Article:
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Published August 25, 2010 More Info »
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Published August 25, 2010

Since I’ve lost my internet capabilities recently due to a malfunctioning wireless card, I have been unable to continue my fanatical stealing of online music.  This tragedy has unfortunately forced me to listen to the radio far more than I usually do and I’ve noticed a disturbing trend.  A lot of the rap sounds the same.  In fact it sounds like they have been following a set pattern to achieve their monetary results.  It’s as if they’re taking part in the “paint by numbers” of the music world.  Here’s a few of the steps to writing a radio-worthy rap song.

1. Give dance directions in your song:

It’s like affirmative action for white people.  Why do you think we honkeys like “music” involving accordions and some old guy screaming his dentures out into a mega phone with directions?  And by directions I mean a secret, coded white person message that only fogeys & hicks can properly interpret.  What the hell is a “dosey do,” you might ask?  It’s like “the Cupid Shuffle” for whiteys.  We don’t want to have the burden of proof put on us to have to show the world we can dance.  If we can blend in with 20 other lames on the dance floor doing the “Crank That Solja Boy” dance we’ll feel less like Billy Ray Cyrus & more like K-Fed in his pre-Fat Camp days.

2. Talk about how rich you are:

Saying “Maybach Music” 14 times in the 1st 38 seconds of your song doesn’t make me marvel at your personal wealth.  In fact, it makes me hope you wrap your “Maybach” around a tree and the people from On-Star can’t hear you give the directions to where your femoral artery is bleeding out.  And that your CD player in the car keeps skipping so that your heart stops beating while hearing “Maybach Music” repeating over & over.  I understand that rap’s all about bragging rights & one-upping your competitors, but stop talking about how you get bottle service at the club.  Spending $120  on a bottle of Patron isn’t gangster…it’s a waste of “make it rain” money.  Seriously you know how many silencers for assault rifles you can buy if you avoid the $2,200 bar tabs?  Me neither.  Ask T.I.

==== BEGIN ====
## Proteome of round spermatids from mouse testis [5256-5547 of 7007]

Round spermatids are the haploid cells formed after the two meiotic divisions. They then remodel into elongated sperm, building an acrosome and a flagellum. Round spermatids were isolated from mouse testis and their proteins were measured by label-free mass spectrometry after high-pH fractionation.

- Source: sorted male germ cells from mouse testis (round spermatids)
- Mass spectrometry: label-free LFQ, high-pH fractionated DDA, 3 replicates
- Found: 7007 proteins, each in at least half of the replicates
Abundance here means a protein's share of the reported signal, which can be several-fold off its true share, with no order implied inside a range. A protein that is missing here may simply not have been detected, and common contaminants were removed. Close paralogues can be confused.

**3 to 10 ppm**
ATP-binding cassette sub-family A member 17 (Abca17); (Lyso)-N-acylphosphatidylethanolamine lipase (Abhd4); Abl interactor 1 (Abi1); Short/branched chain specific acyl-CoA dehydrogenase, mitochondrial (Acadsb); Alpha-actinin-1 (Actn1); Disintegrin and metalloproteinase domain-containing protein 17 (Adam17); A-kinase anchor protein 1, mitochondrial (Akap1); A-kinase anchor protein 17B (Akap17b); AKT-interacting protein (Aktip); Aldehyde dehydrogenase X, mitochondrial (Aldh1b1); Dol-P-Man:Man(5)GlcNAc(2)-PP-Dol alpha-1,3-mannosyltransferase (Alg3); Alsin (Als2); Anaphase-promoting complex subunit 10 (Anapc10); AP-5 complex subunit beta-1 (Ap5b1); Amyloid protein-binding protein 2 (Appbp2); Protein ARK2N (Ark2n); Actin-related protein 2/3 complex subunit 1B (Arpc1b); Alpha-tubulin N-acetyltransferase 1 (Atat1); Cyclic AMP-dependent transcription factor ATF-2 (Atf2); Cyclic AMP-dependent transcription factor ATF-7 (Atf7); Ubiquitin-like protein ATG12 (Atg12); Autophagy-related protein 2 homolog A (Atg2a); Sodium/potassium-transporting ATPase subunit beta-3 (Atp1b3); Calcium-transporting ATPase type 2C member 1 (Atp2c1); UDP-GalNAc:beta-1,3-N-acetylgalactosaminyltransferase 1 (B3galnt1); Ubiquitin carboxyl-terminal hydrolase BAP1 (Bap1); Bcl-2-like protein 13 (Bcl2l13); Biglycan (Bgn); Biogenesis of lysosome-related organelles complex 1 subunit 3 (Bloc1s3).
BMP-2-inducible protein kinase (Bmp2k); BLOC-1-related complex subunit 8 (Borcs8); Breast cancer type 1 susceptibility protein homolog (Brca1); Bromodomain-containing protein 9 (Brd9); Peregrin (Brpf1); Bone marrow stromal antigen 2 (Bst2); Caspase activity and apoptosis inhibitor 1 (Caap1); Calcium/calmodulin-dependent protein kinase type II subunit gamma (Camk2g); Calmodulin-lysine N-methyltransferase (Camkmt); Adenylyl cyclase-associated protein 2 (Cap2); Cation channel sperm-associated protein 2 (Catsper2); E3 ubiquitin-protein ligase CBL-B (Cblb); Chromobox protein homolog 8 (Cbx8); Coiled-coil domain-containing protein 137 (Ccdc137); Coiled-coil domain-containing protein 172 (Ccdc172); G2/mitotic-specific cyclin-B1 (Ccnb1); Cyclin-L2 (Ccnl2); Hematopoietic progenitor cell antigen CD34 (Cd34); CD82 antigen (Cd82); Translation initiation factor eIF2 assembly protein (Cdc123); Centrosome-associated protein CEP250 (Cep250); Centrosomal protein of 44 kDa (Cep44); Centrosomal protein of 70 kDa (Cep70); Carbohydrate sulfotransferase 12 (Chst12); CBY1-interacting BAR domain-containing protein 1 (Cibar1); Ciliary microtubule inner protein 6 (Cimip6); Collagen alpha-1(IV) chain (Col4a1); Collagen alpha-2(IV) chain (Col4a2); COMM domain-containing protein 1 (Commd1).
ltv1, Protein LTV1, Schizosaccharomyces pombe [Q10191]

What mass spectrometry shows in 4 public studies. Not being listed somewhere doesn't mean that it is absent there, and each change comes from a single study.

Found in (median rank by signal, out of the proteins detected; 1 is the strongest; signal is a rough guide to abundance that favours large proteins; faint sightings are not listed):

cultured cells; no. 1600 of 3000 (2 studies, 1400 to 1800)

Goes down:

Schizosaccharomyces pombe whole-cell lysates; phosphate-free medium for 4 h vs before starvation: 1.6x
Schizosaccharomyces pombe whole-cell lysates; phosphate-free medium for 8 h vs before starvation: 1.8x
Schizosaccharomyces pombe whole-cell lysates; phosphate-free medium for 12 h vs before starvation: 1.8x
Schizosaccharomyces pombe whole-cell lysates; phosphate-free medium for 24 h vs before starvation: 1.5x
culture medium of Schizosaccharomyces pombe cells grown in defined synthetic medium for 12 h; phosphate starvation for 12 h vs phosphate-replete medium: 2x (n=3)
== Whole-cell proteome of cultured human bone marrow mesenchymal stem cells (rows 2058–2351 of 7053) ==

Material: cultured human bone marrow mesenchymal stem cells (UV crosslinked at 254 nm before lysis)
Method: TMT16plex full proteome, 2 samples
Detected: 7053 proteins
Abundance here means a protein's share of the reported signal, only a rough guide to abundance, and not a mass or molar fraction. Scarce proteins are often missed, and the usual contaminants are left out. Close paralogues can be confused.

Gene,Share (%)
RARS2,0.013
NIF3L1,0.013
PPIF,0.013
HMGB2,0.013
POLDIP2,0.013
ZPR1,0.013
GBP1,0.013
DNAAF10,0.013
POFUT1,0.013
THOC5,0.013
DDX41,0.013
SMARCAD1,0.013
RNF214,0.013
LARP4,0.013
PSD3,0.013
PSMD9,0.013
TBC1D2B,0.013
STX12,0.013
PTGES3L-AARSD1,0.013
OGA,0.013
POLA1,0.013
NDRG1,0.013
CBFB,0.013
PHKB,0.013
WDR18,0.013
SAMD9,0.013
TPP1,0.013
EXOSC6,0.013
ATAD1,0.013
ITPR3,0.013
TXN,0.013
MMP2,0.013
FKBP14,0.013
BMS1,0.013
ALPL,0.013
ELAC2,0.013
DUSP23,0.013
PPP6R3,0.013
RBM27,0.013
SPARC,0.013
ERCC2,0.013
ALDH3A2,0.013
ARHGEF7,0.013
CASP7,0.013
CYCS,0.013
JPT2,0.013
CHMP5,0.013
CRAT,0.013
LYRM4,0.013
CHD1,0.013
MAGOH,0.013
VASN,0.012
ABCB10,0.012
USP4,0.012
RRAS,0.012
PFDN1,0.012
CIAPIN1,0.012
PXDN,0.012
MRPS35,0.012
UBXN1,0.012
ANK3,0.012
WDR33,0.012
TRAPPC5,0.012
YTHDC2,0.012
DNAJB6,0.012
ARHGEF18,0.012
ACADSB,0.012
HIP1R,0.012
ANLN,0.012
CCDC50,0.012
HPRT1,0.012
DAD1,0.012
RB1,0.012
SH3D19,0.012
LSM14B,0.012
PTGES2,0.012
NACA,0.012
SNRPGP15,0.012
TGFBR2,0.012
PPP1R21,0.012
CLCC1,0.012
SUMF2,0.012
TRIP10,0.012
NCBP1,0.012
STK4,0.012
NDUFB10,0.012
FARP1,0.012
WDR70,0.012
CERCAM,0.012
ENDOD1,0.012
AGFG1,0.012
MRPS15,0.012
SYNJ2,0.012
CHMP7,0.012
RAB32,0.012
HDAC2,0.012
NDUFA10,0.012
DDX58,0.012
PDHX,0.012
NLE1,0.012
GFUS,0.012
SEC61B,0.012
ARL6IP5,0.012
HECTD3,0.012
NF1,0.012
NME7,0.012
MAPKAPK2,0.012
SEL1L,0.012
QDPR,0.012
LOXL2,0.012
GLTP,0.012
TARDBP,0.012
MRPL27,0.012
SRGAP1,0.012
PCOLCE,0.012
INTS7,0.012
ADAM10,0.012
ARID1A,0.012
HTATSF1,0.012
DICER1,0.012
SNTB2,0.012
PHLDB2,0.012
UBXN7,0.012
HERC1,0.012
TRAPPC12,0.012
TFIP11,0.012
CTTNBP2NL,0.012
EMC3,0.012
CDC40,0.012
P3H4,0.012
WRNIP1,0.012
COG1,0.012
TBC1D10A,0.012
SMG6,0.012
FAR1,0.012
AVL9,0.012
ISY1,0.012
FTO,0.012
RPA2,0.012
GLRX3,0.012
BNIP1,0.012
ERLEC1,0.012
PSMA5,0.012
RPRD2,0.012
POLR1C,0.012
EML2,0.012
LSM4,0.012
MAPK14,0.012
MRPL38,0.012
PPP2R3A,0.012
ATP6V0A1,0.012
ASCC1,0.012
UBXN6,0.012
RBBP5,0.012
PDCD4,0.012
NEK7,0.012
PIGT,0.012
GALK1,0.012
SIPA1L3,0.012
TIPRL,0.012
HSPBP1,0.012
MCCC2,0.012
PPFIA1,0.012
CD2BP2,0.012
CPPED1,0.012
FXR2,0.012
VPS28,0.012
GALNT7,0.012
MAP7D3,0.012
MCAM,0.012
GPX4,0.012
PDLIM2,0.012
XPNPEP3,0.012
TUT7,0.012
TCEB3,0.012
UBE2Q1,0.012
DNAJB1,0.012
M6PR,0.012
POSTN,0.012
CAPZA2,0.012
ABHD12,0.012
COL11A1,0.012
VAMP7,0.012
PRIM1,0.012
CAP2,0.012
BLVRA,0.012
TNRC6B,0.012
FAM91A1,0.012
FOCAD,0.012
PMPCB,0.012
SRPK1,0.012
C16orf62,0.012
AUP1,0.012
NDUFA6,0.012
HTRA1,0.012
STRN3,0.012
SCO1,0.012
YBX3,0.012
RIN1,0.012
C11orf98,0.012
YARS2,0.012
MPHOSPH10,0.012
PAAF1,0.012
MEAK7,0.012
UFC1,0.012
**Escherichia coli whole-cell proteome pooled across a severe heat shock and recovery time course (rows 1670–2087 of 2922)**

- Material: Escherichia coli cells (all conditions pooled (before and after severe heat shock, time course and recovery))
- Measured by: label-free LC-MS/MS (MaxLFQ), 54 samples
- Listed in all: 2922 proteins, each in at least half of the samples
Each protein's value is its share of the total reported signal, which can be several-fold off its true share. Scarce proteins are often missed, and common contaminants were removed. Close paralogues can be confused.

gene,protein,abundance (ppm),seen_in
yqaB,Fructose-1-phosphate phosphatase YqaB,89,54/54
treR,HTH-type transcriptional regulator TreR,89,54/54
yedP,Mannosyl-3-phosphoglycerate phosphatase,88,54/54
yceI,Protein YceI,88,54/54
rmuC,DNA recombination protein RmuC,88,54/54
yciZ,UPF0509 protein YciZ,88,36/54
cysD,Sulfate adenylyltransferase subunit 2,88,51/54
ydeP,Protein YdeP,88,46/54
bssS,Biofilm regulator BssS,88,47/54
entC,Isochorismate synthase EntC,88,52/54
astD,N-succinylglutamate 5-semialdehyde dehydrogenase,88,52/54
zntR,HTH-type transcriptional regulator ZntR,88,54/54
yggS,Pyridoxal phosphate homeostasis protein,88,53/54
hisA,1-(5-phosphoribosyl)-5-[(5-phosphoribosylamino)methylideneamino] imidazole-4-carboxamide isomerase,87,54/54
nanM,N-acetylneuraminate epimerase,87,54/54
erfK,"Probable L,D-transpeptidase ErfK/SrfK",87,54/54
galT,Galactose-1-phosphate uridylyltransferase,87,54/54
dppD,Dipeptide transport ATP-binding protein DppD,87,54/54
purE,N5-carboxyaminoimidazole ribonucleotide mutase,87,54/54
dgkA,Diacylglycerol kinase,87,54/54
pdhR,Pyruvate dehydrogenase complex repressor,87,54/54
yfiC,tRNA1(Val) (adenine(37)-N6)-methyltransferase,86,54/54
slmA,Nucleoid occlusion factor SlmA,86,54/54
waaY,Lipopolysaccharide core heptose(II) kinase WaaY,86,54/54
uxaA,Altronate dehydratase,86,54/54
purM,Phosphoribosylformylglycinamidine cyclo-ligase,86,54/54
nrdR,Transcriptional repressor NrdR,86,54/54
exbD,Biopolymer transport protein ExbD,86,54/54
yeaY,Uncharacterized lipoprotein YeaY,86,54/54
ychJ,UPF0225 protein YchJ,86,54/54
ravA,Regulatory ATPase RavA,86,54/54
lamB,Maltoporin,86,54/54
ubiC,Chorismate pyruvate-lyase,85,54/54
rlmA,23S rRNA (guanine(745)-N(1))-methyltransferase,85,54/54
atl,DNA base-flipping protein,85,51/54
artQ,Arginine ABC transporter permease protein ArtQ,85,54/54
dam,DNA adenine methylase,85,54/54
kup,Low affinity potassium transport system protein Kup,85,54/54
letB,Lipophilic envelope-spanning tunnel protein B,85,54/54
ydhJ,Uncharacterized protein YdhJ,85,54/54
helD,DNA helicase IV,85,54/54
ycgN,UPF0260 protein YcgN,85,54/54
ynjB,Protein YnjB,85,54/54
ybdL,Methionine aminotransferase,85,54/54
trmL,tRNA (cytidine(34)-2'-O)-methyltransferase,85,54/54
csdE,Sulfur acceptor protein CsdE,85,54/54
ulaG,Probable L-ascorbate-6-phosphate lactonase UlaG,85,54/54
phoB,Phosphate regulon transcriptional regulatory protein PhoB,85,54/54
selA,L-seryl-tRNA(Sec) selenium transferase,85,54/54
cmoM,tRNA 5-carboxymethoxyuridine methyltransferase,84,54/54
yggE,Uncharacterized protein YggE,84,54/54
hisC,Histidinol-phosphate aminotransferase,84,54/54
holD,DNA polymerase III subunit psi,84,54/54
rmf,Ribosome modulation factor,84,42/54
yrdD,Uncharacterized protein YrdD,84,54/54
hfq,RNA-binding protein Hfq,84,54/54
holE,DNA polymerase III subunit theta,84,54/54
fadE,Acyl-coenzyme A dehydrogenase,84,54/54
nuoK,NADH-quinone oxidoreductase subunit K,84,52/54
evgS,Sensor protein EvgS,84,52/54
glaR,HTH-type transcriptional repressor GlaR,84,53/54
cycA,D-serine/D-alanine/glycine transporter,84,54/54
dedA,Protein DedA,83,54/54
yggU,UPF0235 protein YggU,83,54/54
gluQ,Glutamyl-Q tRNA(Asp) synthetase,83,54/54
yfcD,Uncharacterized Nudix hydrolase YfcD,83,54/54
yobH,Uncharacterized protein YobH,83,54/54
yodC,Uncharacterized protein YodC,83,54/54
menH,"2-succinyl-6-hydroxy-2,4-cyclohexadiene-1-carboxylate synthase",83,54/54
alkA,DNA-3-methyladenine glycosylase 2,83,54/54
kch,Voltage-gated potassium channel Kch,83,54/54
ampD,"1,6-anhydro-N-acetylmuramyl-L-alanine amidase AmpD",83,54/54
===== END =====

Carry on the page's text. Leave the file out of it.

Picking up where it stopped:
3. Brutally Murder the English Language:

“Fresh Az I’m Iz”, “The Way I’m Are” and my personal favorite “Is You Is Or Is You Ain’t” are all prime examples of rappers taking massive craps on English Teachers all over.  Nelly, who will probably name his 1st born child “lkjhgfdghj”, and claim that in The Lou it’s pronounced “Ralph”, has undoubtedly driven his grammar-school teachers to ritualistic suicide.  The Ying Yang Twins famously lent their mathematical insight to the song “Get Low” by stating that “we done been to the club bought fiftyleven times”.  I’m not sure how many times that actually is, but I bet these guys are fiftyleven points below average on the IQ scale.  I’d reference their SAT scores, but they probably just used their tests for rolling papers.

4.  Have Some Moron Talk For a Minute to Start the Song:

Without a doubt the cushiest job in  the rap game today is the member of any rappers posse that gets to be the guy narrating the first 30 seconds of a rap song.  The bottom line is that I don’t care what Paul Wall’s favorite liquor store employee has to say during the intros to his song.  While it is a great way to fill time, it’s more annoying than a “Head On” commercial.

6. When All Else Fails, Steal…er, “sample” some tunes:

Will Smith, Kanye and P. Diddy all hijack beats.  Sure they throw their own words on over the songs but virtually anytime you turn on an 80?s station you’ll hear what sounds like the background music to a Kanye West smash single.    These guys have billions of dollars at their disposal, studios that are fancier than a NASA command center, and all the talent in the world at producing new stuff.  And yet. . .they sample from guys like Cameo.  Will Smith, who’s album “Big Willy Style” had more samples than a Hy-Vee on Sunday was over 50% samples.  Turns out “Big Willy” is about as original as Milli Vanilli.

In Conclusion:

I love rap.  I love Hip-Hop.  But “rappers” like Solja Boy, Ke$ha, and friends all seem to have conspired to take a good music genre and generic the living hell out of it.  Step your game up, rappers.  Until then, I’ll be the guy pounding down liquor at the bar while everyone else gets out and does the “Electric Slide.”

FIN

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